Do you ever wonder whether what we do as a religious community really matters? I believe it does, but then if it weren’t for Unitarian Universalism, my story would be radically different.
Rev. Becky Edmiston-Lange
One of the great perks of being white in America is the capacity to forget how whiteness caused black suffering. Denial and distortion of facts is nothing new; but, the past is always present when it comes to race.
As twilight descends and night settles in, fill your hearts and minds with candles and carols and
People really can “alter earth’s axis toward love.” Memories of a very special aunt and holidays resplendent with light.
As we approach winter, come join the Emerson Choir and Intergenerational Orchestra as in their performance of “The Longest Nights” by Timothy Takach. The music and texts observe winter as a descent as we approach the new year. In the words of the composer “We dig deep, we nestle ourselves in…we have to endure, we have to stay strong through the turning of the year. Hibernation and metamorphosis come to mind… Will we be the same person on the other side? Or do we grow? Do we change?”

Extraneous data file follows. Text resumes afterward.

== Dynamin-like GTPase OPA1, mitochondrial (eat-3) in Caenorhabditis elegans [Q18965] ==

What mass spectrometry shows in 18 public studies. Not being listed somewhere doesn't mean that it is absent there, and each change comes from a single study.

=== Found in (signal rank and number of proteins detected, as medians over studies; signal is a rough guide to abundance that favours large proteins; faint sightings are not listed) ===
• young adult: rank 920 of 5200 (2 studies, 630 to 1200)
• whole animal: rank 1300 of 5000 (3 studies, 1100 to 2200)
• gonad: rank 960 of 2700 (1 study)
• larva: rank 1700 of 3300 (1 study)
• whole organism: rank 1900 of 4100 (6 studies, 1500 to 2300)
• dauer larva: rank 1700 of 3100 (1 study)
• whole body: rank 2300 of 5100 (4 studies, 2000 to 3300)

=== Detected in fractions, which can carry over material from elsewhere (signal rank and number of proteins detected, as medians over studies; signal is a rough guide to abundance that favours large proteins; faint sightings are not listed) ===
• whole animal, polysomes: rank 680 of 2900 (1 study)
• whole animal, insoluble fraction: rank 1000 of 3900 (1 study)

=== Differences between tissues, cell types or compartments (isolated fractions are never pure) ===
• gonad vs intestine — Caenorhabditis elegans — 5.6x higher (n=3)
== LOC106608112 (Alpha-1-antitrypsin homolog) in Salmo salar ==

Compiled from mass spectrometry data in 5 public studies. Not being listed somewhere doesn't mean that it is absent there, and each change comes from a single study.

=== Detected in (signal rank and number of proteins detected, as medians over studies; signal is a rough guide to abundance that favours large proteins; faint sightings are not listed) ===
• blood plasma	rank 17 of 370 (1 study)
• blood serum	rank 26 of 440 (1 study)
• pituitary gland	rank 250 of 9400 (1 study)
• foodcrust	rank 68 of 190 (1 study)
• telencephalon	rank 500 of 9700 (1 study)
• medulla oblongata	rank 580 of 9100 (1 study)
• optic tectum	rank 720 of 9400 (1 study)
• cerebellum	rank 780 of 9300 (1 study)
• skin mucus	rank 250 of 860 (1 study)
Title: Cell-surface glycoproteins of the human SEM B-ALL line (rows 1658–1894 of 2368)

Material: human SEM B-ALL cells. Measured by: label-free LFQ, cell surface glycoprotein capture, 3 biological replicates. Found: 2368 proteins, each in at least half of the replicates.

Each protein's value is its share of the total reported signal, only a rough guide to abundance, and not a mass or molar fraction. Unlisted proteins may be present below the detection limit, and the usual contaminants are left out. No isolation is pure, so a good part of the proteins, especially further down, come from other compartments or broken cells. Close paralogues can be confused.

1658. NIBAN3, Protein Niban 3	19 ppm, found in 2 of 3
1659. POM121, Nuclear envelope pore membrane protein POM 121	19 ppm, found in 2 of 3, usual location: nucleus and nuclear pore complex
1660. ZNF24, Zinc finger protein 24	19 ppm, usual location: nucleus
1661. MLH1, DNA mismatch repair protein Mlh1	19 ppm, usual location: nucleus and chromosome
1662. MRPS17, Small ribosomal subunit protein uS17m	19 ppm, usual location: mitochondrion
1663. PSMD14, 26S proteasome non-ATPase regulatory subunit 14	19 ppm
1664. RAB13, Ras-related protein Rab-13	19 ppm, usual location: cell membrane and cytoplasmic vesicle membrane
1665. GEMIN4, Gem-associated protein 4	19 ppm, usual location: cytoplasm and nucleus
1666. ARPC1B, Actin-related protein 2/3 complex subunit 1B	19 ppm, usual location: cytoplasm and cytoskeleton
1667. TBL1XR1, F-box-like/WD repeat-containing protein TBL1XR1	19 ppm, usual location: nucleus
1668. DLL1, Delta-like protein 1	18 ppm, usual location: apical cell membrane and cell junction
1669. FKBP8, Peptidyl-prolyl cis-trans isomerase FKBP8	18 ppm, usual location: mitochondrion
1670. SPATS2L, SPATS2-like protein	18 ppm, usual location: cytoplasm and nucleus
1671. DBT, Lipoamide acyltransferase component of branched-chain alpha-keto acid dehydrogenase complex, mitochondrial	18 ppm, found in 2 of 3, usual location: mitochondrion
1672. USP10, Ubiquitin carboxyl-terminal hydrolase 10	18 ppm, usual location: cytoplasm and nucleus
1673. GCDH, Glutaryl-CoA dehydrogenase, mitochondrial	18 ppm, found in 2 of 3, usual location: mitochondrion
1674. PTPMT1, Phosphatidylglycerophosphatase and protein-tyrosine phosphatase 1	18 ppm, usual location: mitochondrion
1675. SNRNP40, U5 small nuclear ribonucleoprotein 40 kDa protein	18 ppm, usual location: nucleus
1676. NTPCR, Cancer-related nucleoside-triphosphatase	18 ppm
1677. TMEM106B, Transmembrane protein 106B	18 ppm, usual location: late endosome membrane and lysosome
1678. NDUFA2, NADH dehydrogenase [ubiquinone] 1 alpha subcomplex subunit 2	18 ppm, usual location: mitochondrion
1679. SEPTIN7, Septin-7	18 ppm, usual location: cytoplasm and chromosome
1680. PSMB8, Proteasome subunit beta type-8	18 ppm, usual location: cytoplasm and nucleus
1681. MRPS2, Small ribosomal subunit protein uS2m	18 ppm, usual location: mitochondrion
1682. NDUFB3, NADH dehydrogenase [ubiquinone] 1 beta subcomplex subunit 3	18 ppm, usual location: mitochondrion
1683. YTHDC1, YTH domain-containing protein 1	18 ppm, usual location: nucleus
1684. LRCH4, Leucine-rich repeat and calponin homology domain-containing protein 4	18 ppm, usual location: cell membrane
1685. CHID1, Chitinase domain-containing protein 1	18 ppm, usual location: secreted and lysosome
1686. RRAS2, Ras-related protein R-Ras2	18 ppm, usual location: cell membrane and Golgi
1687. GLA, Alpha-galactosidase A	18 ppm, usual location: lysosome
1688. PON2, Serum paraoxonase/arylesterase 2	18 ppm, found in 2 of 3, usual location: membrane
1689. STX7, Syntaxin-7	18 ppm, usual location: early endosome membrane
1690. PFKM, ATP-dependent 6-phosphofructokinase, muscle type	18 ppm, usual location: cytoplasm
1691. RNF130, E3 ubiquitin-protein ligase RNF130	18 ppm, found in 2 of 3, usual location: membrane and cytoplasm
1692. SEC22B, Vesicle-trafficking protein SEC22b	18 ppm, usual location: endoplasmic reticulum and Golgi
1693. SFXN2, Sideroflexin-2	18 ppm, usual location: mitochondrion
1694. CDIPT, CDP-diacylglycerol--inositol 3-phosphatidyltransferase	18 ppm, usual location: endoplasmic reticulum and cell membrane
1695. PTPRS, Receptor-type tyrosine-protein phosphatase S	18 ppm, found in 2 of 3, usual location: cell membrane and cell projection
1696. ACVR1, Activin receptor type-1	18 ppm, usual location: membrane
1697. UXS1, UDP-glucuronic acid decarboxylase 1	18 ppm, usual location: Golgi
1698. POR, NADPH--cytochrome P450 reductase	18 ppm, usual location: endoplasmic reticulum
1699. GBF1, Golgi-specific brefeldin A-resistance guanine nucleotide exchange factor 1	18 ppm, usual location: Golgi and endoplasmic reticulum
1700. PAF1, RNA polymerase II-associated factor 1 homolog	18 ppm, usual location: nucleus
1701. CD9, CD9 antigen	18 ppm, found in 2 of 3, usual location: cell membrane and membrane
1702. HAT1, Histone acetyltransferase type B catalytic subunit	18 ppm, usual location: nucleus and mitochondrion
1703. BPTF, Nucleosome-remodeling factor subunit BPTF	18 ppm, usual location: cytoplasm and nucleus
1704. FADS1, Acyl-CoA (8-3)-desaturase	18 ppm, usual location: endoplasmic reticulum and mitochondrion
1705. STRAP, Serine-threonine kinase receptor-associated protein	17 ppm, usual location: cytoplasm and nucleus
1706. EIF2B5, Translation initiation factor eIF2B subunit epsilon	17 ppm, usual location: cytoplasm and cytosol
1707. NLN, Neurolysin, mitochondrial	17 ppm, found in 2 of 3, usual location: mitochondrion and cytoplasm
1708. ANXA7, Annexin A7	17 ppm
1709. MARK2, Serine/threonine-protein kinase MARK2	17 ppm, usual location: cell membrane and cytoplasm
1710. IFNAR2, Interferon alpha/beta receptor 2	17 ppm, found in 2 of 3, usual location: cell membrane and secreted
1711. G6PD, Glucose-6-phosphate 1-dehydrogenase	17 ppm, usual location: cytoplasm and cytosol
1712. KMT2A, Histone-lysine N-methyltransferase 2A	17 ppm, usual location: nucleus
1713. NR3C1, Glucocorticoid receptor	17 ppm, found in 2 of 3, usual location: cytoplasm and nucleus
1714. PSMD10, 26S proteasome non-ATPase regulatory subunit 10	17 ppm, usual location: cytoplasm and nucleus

Two separate passages from the work of Annie Dillard – together with what might be thought an unlikely source – have got me to thinking about the meaning of “thanks-giving.” The unlikely source? Well, come find out!
Unitarian Universalists have for decades professed a vision of an anti-racist, anti-oppressive, multicultural society. And yet many Unitarian Universalists of color do not really feel welcome in our congregations. Why is that? What does it mean that white folks have the luxury of being “visitors … read more.
What do Unitarian Universalists think about the afterlife? Do we believe in one – and, if so, what would it be like? This being the day of our annual UNICEF Halloween carnival, everyone is invited to wear a costume to church. And – bonus – Emerson’s Intergenerational Orchestra will play!
No, not the benign, albeit mischievous, imaginary rabbit in the film classic starring Jimmy Stewart, but the extremely destructive Gulf hurricane we experienced just weeks ago. Some lessons are obvious; some others, maybe less so.
What is Unitarian Universalism all about anyway? What holds us together in this non-creedal faith? Why do Unitarian Universalist churches exist in the first place?